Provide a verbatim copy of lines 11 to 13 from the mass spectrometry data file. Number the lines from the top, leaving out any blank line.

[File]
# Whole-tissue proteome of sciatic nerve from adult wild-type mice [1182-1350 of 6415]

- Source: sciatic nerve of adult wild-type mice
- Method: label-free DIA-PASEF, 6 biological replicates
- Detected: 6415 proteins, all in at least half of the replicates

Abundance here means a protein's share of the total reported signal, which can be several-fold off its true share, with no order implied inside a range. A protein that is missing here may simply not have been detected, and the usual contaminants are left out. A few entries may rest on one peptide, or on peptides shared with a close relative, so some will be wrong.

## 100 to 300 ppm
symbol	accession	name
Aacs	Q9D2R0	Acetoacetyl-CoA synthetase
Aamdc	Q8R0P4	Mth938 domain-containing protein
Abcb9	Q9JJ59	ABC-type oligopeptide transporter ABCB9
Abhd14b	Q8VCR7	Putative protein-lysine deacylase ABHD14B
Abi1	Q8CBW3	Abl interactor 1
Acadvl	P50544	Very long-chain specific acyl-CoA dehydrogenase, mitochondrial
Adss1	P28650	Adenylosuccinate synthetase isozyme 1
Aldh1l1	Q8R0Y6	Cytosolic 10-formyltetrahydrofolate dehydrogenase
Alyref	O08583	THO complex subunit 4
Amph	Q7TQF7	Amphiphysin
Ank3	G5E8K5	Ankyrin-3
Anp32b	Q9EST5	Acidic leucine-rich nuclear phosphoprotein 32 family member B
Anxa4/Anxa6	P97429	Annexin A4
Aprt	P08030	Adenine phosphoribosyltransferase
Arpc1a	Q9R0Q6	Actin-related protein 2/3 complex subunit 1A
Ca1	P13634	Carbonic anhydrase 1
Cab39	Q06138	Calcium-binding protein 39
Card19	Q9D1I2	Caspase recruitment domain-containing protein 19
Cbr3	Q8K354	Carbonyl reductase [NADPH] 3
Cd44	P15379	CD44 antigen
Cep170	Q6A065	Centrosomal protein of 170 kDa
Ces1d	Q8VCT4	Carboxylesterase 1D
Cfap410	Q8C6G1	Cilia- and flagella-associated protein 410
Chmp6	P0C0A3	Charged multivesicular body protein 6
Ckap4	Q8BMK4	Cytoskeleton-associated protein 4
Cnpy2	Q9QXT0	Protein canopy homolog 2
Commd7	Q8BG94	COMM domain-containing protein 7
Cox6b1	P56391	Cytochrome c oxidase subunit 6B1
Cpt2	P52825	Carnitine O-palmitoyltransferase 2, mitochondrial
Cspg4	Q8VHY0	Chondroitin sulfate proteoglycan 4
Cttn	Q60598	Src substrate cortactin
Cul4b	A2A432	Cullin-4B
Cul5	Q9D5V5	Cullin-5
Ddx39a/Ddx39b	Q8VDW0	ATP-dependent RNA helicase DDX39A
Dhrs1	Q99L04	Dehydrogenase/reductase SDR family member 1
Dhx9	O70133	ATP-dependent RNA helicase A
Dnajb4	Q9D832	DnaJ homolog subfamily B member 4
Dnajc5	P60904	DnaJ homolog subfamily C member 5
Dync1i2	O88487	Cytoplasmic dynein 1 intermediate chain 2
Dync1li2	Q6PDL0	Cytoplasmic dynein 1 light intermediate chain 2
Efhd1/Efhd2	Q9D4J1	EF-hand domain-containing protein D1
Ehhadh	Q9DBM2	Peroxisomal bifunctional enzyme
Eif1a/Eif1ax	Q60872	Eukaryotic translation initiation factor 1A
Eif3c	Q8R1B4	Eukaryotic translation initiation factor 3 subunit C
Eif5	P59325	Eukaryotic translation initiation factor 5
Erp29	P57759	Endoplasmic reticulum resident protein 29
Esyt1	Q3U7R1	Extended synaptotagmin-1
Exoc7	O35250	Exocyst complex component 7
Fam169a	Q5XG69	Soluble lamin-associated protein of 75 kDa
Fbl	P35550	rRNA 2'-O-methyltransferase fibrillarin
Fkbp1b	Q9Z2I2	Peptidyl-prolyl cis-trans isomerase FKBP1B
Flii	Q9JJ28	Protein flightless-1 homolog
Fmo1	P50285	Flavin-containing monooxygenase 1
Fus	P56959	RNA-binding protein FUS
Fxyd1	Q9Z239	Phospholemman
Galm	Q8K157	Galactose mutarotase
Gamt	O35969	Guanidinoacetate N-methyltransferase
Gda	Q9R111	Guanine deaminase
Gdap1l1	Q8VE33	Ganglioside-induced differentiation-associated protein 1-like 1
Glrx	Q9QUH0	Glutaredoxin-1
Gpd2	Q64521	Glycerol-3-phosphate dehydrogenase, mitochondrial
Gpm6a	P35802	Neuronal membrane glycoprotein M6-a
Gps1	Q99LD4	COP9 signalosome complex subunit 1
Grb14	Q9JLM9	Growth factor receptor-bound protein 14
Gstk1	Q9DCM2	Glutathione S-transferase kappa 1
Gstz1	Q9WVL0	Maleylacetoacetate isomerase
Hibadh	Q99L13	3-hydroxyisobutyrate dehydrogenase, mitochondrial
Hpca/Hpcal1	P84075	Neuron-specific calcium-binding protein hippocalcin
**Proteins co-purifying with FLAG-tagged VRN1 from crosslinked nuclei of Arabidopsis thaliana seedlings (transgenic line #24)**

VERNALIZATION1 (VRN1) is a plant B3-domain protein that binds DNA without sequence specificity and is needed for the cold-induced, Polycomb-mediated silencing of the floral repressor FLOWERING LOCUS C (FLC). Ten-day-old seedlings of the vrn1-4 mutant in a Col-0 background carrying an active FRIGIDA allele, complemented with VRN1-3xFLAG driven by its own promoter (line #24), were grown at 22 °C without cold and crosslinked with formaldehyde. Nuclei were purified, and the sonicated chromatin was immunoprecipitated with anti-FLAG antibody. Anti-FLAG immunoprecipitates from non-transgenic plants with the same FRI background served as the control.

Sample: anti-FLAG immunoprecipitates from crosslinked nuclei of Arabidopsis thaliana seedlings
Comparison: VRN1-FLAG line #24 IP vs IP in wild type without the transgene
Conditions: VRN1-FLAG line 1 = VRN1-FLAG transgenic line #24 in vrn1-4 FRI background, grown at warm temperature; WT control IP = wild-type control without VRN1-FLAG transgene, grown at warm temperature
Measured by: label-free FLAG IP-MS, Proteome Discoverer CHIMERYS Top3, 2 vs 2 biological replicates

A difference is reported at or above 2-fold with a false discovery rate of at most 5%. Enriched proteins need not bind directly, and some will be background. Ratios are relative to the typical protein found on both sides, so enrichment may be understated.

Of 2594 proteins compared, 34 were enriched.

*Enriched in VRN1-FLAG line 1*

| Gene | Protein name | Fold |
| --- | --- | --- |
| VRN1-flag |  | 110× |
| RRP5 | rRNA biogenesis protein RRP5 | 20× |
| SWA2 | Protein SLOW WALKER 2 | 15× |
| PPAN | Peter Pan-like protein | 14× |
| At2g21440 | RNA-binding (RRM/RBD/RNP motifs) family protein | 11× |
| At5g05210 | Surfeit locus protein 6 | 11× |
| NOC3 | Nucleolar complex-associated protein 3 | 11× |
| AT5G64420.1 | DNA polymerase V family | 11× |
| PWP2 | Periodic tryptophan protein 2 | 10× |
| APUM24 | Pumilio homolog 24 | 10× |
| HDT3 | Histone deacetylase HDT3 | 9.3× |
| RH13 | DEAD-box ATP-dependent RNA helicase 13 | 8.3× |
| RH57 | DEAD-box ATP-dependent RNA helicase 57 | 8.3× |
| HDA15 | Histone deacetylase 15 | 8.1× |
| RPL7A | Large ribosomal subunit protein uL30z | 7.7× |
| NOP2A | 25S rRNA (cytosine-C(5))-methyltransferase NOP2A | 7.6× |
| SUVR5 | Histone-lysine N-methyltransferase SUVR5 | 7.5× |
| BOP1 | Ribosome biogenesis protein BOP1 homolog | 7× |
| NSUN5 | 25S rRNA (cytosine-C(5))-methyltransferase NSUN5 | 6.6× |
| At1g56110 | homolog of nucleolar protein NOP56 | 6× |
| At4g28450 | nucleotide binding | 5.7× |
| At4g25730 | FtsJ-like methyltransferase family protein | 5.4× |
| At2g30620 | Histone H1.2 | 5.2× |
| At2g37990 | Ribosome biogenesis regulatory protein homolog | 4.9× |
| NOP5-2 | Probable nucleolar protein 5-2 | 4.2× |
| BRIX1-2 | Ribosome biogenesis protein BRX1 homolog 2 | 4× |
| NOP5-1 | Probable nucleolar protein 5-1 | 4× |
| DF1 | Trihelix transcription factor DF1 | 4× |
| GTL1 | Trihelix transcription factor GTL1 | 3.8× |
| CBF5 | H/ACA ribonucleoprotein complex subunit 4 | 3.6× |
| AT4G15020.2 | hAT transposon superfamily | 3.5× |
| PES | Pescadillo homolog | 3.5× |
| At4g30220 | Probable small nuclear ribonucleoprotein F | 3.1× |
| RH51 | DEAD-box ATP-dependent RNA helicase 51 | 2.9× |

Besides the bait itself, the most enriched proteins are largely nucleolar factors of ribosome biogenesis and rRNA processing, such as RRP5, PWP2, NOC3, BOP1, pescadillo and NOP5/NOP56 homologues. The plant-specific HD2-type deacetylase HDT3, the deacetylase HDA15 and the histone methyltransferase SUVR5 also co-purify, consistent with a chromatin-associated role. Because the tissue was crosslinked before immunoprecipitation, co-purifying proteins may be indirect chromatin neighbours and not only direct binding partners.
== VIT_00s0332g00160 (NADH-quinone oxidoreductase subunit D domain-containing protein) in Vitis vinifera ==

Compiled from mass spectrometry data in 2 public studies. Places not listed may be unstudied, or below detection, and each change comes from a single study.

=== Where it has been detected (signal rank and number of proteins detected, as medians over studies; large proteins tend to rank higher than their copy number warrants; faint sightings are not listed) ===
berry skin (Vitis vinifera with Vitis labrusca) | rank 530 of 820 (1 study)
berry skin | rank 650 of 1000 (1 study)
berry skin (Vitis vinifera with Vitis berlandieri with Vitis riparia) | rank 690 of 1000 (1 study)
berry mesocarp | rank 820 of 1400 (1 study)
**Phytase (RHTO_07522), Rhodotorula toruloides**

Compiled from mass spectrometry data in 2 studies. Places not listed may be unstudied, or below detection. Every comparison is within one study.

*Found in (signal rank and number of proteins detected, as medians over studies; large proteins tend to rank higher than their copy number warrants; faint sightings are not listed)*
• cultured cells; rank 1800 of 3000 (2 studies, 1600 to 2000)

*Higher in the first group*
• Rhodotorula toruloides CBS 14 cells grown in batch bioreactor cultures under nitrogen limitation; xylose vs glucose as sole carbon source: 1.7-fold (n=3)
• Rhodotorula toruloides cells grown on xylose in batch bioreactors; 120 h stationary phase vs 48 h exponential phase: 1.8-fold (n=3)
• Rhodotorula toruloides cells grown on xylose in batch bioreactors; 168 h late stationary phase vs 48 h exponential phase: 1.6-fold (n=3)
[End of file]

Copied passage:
Abhd14b	Q8VCR7	Putative protein-lysine deacylase ABHD14B
Abi1	Q8CBW3	Abl interactor 1
Acadvl	P50544	Very long-chain specific acyl-CoA dehydrogenase, mitochondrial